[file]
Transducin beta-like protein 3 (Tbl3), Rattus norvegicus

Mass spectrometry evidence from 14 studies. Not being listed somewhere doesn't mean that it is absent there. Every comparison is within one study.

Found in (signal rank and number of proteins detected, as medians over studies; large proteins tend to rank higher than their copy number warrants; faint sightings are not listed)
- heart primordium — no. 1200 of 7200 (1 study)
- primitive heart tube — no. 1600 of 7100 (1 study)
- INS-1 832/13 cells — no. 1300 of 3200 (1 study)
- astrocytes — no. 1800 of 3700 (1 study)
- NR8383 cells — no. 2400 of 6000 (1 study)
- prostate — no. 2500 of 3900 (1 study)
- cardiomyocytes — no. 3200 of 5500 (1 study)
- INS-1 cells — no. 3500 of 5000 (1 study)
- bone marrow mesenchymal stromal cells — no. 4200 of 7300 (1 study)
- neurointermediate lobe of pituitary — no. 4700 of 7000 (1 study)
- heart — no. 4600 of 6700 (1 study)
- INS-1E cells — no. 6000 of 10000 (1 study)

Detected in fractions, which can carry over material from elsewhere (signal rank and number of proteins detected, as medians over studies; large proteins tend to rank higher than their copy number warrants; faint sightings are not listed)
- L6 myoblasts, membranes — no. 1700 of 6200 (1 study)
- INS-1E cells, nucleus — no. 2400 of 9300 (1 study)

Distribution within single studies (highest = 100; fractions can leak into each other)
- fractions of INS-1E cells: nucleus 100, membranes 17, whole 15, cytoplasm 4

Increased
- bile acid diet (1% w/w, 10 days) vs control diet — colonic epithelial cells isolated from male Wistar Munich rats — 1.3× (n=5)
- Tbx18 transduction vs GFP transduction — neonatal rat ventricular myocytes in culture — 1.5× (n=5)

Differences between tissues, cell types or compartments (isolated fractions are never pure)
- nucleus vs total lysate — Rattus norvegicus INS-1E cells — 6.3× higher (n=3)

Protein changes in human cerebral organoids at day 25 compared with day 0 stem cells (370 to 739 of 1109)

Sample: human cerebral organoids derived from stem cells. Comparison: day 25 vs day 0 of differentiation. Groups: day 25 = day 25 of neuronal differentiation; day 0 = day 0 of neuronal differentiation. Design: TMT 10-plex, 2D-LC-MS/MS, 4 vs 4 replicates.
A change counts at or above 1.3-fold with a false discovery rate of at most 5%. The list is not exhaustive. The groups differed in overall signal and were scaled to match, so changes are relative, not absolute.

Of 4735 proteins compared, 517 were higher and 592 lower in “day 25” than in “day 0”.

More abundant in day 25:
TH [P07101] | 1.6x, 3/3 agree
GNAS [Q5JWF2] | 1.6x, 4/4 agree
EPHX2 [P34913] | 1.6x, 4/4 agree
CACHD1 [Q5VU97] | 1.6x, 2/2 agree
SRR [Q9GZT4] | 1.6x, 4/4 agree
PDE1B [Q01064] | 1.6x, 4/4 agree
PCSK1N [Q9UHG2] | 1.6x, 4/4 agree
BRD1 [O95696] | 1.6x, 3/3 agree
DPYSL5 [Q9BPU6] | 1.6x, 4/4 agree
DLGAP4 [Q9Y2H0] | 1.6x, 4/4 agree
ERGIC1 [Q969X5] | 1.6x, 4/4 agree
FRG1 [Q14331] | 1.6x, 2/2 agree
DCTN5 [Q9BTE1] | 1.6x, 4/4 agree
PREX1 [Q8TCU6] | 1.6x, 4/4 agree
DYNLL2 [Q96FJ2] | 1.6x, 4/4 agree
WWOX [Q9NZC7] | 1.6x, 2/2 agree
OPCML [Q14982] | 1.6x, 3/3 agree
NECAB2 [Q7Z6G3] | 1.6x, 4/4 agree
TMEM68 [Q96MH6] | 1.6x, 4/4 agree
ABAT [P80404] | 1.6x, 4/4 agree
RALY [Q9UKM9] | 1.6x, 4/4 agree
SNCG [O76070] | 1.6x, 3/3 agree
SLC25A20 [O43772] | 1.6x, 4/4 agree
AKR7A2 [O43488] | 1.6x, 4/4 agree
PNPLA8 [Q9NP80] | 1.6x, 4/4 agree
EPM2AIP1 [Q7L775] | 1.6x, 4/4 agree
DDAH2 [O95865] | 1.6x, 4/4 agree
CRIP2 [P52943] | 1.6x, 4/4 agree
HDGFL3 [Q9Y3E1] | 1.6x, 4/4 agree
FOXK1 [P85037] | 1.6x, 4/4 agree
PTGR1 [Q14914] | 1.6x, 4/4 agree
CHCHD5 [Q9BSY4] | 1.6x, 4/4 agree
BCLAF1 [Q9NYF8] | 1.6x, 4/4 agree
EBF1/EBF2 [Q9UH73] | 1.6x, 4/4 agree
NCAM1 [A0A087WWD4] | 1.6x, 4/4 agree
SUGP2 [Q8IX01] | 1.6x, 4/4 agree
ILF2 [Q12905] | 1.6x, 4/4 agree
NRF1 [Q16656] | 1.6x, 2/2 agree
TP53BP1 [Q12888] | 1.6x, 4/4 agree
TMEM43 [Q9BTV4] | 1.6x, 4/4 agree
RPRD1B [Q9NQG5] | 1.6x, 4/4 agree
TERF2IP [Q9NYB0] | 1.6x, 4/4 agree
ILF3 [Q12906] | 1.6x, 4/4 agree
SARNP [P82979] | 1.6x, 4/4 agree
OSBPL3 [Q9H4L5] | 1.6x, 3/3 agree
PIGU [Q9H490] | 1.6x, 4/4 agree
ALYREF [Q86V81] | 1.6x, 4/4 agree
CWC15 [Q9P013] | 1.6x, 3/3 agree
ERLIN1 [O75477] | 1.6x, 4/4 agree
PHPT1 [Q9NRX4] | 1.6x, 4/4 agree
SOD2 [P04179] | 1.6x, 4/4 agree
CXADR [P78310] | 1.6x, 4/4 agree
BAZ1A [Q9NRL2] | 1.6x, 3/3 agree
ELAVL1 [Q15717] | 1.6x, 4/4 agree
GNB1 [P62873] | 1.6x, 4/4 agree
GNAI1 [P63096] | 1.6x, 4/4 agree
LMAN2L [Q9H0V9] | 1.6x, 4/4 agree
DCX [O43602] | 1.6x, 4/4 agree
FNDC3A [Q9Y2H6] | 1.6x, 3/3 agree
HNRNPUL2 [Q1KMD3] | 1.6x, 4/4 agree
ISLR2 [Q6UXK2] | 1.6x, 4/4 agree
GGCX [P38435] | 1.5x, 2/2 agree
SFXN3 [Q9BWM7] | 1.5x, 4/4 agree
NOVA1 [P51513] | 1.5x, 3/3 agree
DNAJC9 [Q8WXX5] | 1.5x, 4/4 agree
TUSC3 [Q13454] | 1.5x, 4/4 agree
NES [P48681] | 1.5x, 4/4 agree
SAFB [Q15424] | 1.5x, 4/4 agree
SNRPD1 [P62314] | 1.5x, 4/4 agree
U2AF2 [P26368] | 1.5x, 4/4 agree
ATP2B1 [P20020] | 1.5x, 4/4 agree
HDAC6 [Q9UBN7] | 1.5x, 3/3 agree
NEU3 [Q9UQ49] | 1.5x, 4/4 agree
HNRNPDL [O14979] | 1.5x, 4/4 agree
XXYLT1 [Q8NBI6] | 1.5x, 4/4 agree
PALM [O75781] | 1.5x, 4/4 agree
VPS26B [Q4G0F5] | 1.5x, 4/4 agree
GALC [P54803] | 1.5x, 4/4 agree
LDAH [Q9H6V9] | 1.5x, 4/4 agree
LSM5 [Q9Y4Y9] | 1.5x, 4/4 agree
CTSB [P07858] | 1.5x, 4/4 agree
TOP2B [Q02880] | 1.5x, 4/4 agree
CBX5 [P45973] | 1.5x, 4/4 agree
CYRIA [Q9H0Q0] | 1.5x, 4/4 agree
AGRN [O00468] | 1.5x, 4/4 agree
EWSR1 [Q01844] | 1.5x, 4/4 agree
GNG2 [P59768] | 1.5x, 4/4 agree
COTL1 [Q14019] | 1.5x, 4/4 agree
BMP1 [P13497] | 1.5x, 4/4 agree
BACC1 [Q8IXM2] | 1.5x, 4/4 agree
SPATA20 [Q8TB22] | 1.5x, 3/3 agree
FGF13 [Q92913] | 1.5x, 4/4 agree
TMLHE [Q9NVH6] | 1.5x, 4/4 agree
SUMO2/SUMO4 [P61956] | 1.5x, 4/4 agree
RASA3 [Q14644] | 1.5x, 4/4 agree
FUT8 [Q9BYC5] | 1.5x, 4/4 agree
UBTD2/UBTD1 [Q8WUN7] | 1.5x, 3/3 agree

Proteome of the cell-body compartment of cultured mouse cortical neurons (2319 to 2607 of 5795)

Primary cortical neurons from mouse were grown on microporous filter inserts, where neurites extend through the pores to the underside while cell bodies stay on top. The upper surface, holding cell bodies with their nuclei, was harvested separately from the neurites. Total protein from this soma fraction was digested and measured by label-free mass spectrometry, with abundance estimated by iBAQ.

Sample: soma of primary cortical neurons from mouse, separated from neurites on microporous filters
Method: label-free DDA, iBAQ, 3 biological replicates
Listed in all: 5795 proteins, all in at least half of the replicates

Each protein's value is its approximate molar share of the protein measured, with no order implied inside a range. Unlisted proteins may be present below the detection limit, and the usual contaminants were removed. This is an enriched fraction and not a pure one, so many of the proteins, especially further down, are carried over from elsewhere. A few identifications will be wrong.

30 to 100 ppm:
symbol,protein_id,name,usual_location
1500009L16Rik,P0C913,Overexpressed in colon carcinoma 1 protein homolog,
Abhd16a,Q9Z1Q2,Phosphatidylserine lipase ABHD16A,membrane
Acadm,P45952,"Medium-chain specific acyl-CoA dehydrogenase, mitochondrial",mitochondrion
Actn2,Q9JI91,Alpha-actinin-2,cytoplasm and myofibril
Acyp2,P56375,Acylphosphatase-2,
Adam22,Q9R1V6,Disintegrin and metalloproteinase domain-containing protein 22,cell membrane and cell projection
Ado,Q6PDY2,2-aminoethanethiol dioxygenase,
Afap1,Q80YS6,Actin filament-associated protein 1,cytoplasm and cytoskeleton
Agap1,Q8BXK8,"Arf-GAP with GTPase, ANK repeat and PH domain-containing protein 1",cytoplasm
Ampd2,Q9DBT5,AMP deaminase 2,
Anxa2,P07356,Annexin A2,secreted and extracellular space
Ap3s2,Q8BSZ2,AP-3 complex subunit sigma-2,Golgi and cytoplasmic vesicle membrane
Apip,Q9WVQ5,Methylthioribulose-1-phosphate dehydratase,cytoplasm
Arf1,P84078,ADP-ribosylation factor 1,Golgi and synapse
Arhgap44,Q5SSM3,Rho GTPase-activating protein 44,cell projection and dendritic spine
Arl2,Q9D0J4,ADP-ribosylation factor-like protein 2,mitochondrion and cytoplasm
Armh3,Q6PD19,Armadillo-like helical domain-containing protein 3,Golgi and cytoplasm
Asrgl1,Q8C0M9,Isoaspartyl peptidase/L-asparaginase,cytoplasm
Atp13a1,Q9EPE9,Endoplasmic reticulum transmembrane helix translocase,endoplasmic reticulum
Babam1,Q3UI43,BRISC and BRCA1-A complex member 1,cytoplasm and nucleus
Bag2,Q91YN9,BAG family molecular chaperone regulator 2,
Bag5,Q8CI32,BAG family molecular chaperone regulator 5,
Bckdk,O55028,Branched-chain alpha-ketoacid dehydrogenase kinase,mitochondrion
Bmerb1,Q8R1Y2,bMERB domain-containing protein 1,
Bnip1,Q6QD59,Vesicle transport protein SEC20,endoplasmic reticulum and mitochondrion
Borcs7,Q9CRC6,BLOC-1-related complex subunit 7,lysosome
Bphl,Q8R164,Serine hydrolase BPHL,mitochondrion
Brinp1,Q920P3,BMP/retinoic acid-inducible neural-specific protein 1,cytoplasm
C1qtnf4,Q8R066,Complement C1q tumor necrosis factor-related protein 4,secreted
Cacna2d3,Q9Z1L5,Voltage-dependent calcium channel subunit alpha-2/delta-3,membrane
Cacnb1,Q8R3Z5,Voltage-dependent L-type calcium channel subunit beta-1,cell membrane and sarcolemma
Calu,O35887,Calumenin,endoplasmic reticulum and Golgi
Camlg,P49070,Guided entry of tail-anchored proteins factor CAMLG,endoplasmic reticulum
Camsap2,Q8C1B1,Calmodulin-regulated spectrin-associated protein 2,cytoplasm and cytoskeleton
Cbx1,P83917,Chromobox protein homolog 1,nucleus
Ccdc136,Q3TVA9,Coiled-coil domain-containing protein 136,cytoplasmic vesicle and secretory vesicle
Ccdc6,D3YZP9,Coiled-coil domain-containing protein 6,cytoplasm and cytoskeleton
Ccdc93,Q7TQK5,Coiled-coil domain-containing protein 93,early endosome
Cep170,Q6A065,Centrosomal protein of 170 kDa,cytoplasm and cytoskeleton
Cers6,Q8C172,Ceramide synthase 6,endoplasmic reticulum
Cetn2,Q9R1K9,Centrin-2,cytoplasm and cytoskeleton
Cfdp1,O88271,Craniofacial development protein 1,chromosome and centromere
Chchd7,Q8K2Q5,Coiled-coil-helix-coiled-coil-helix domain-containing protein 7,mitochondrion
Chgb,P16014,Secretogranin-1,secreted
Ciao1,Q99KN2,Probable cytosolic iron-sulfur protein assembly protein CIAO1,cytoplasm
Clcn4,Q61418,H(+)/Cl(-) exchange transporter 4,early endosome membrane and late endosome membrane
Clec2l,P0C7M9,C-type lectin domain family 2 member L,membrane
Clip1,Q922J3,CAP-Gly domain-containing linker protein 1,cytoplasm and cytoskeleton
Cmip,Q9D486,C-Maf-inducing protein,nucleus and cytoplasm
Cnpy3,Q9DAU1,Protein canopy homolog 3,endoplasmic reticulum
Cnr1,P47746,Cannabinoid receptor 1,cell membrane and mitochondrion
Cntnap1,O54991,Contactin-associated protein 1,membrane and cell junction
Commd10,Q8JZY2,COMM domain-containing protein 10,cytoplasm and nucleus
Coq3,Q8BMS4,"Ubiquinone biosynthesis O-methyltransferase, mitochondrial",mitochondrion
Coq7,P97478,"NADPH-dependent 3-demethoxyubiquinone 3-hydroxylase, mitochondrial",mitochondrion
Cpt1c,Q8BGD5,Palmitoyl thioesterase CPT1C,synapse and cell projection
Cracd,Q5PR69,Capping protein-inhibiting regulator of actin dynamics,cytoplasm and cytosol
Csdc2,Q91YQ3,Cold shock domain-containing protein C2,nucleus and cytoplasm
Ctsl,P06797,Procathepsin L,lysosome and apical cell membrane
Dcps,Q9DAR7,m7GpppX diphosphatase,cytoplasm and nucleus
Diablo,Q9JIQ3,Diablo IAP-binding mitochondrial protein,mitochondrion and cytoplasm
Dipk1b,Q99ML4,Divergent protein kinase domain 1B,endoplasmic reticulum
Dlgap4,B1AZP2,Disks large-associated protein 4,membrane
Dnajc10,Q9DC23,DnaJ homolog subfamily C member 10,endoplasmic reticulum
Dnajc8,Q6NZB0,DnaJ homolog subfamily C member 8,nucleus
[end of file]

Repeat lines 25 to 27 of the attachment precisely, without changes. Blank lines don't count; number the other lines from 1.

- nucleus vs total lysate — Rattus norvegicus INS-1E cells — 6.3× higher (n=3)

Protein changes in human cerebral organoids at day 25 compared with day 0 stem cells (370 to 739 of 1109)

Sample: human cerebral organoids derived from stem cells. Comparison: day 25 vs day 0 of differentiation. Groups: day 25 = day 25 of neuronal differentiation; day 0 = day 0 of neuronal differentiation. Design: TMT 10-plex, 2D-LC-MS/MS, 4 vs 4 replicates.